Who Spends Too Much Time Online?

Associated Factors of Internet Addiction Among International College Students in the United States





academic performance, English proficiency, international students, Internet addiction, mental health


This study investigated the relation between Internet addiction and several associated factors (mental health, academic performance, socioeconomic status, self-esteem, demographic characteristics) for international students in the United States. One hundred and fifty-seven international students at a U.S. university completed five questionnaires: an Internet usage behavior questionnaire, an Internet addiction scale, a self-esteem inventory, a mental health inventory, and a demographic questionnaire. Data were analyzed using SPSS to examine the relation between Internet addiction and associated factors. The results indicated that male students who speak English as a second language and who are not religious are more likely to develop Internet addiction. Academic performance and socioeconomic status were found to be positive predictors of Internet addiction, and mental health and self-esteem were found to be negative predictors of Internet addiction. The relations between other associated factors were also examined.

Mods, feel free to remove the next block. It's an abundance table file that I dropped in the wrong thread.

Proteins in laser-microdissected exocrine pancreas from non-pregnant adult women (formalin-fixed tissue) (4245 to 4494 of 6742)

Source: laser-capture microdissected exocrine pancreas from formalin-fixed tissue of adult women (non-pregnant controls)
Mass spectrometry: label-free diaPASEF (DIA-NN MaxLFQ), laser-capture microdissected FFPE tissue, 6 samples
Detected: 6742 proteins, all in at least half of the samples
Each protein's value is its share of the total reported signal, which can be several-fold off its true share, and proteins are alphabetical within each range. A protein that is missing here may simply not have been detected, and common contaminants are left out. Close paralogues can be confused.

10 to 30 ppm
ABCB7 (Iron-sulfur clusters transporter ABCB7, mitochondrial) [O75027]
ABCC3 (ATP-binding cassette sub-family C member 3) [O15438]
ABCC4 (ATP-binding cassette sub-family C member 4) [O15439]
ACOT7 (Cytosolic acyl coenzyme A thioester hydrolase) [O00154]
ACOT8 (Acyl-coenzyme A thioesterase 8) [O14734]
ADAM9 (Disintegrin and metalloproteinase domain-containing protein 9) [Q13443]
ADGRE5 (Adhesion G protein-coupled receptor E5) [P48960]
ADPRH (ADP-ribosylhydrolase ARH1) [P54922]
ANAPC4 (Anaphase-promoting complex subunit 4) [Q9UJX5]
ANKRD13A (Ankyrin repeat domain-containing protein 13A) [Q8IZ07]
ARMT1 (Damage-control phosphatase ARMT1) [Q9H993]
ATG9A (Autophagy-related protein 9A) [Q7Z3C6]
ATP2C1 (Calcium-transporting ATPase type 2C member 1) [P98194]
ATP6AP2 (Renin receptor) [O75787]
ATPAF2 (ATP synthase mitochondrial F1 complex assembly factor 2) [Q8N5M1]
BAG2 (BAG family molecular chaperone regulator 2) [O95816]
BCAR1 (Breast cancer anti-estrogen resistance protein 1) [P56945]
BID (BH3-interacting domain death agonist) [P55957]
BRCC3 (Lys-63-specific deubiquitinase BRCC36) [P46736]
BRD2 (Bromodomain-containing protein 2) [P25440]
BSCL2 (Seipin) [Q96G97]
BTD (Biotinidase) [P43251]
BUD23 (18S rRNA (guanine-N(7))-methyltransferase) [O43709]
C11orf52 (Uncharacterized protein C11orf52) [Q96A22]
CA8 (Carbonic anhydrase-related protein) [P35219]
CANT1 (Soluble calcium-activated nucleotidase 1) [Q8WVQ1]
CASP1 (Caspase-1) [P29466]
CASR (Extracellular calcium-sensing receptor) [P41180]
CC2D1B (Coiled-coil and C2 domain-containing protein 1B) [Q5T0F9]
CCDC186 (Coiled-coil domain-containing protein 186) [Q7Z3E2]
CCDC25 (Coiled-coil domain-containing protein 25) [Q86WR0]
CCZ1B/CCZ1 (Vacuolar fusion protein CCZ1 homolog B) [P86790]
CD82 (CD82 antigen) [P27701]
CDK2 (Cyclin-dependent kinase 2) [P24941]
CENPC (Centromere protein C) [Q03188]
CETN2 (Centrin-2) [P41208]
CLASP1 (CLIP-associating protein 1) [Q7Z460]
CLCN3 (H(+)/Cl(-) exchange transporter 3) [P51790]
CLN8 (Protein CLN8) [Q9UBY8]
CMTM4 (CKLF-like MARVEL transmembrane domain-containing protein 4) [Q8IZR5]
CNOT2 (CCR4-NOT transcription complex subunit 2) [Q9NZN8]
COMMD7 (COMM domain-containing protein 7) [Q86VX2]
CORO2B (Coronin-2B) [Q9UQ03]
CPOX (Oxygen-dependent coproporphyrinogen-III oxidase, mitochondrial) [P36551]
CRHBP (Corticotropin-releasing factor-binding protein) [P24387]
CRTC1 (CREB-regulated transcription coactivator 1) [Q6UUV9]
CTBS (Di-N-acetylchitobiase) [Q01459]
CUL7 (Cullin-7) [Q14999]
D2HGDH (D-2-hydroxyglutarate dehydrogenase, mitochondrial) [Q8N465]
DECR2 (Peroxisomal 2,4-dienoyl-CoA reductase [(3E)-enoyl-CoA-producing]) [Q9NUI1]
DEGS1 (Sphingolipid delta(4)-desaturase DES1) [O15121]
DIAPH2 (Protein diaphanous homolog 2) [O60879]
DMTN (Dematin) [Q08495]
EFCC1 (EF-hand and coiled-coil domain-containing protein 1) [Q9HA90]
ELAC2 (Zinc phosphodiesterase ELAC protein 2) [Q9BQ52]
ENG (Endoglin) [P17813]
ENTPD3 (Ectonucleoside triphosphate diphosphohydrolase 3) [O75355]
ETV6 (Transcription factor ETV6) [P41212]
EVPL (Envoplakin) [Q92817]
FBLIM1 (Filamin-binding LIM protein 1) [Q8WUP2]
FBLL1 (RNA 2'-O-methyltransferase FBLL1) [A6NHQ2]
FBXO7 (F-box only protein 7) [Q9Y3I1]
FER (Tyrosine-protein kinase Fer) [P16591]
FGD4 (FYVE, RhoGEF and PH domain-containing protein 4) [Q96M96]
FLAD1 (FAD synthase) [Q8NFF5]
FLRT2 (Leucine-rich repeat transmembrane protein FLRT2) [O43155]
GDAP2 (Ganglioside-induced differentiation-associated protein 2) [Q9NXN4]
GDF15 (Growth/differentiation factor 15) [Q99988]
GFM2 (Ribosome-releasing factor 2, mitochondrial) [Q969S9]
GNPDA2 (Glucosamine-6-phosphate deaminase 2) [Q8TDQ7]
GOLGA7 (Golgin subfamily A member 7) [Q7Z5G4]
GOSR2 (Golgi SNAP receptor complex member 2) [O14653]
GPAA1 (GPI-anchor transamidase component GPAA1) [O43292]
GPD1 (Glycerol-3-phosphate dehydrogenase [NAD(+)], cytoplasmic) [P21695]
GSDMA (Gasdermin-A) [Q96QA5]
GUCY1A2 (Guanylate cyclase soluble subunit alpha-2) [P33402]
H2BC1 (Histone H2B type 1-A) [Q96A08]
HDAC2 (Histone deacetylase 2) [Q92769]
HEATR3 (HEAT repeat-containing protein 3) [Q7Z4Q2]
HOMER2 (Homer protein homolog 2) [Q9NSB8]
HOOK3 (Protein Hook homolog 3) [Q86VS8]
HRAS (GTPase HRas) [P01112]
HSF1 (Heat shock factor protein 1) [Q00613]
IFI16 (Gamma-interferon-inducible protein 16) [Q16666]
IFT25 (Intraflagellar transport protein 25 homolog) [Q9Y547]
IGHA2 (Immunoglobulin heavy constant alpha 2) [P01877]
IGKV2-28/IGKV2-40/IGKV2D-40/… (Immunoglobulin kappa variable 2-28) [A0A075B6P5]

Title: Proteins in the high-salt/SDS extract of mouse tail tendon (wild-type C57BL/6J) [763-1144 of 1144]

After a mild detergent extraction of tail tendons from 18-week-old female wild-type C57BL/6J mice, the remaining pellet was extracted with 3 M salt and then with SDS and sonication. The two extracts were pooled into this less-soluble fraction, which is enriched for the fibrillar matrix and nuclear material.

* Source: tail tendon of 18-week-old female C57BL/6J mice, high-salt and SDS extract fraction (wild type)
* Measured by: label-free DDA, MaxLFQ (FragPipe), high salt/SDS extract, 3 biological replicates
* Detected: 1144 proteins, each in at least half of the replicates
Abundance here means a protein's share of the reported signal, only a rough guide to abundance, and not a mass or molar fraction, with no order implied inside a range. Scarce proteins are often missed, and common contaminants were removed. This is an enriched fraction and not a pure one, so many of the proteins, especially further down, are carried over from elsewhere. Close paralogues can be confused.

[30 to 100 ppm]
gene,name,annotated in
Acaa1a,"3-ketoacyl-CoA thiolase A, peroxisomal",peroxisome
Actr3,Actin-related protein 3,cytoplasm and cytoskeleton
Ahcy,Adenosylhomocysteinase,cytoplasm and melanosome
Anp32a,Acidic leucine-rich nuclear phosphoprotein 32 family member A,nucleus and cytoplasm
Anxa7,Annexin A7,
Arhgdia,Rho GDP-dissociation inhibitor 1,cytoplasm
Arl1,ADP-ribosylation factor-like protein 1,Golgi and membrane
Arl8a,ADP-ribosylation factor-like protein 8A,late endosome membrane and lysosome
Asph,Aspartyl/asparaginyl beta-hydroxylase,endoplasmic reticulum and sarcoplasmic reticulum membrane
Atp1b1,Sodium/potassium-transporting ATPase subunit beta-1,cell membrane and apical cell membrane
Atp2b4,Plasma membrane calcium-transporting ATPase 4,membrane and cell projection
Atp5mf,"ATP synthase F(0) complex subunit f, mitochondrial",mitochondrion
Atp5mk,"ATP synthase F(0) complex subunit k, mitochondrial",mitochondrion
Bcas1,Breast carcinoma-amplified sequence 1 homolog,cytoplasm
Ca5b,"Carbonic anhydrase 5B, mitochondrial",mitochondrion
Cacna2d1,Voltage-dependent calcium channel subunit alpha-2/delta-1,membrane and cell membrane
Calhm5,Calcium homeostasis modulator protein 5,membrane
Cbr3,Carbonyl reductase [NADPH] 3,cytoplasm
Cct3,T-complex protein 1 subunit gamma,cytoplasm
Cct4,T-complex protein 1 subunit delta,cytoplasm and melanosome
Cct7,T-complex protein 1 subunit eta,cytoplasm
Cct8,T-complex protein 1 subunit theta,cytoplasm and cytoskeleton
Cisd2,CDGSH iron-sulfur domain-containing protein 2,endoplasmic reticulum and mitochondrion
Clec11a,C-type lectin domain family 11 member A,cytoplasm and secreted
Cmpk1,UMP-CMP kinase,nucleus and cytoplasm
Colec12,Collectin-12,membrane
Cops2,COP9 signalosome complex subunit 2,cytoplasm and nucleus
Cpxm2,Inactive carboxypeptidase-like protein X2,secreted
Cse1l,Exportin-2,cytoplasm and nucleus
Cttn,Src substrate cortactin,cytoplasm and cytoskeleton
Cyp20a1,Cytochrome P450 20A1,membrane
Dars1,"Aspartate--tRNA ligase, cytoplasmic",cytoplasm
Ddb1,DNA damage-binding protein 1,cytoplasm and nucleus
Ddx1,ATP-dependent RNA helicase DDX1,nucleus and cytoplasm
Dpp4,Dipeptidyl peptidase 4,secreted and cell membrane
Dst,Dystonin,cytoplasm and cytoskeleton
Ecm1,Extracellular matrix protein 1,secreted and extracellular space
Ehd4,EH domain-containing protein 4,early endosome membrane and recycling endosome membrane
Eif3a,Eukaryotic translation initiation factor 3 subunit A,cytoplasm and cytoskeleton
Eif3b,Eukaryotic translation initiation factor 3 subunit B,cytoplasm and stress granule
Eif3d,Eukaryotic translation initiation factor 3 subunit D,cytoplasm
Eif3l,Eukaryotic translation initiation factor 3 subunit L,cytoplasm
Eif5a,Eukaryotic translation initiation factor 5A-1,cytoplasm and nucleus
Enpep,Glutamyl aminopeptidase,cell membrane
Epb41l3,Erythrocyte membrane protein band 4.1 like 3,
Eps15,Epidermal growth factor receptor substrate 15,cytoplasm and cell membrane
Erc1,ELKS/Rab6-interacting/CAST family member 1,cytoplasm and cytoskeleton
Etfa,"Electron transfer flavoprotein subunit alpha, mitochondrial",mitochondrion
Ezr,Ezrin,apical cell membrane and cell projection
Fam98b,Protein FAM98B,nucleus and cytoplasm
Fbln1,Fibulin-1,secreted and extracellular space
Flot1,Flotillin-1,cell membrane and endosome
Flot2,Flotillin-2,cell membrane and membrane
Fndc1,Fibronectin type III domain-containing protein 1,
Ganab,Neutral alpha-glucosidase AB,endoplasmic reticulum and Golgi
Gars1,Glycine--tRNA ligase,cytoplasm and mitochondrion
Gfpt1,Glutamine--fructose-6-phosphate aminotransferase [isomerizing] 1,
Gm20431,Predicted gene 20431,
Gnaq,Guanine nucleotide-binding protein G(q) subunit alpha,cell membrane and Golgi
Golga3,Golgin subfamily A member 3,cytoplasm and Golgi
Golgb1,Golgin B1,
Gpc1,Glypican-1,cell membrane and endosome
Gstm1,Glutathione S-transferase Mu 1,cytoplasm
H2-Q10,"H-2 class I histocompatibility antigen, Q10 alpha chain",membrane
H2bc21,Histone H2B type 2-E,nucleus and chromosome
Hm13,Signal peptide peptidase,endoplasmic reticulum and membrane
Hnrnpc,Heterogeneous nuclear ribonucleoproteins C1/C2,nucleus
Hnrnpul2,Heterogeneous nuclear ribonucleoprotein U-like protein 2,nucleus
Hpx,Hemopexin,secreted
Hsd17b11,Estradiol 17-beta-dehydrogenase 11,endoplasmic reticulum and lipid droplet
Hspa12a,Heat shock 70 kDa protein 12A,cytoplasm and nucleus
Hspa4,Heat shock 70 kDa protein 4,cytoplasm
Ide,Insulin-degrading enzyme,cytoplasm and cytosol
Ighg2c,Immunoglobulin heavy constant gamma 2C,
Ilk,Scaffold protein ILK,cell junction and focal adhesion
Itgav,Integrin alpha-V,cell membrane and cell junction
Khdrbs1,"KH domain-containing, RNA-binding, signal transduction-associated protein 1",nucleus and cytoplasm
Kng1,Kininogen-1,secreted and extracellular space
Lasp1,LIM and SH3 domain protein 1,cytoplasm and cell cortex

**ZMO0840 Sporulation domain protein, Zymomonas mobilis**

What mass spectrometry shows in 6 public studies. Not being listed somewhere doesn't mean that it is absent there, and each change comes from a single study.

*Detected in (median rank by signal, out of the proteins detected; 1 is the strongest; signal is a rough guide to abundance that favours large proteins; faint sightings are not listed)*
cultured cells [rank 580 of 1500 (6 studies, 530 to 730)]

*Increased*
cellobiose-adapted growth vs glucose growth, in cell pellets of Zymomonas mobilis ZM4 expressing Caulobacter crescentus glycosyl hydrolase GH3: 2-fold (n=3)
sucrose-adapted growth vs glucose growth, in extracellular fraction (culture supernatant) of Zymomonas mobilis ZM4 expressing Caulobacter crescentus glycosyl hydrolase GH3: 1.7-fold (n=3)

Author Biographies

Katie Koo, Texas A&M University-Commerce, USA

Katie Koo, PhD, is an Assistant Professor in Higher Education at Texas A&M University-Commerce. Her research focuses on diversity issues in higher education and underrepresented students’ mental health and psychological well-being. She is interested in marginalized students’ collegiate experiences and mental health issues, and international students’ adjustment and well-being.

Gudrun Nyunt, Northern Illinois University, USA

Gudrun Nyunt, PhD, is a Clinical Assistant Professor in Higher Education at Northern Illinois University. Her research interests revolves around educational practices that foster the development of intercultural maturity and prepare students for active engagement in a global society. In addition, she engages in research that strives to better understand the experiences of international, underrepresented minority, and women graduate students, faculty, and student affairs staff at U.S. higher education institutions

Boshi Wang, Northern Arizona University, USA

Boshi Wang MA, is a Senior Academic Advisor at Northern Arizona University, where he advises first year and major-exploratory students. Prior to this position, he worked at Center for International Education at NAU. His research interests include the mental health of international students, quantitative studies, and student development theories. theories.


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How to Cite

Koo, K., Nyunt, G., & Wang, B. (2021). Who Spends Too Much Time Online? : Associated Factors of Internet Addiction Among International College Students in the United States. Journal of International Students, 11(1), 122–143. https://doi.org/10.32674/jis.v11i1.2063



Research Articles (English)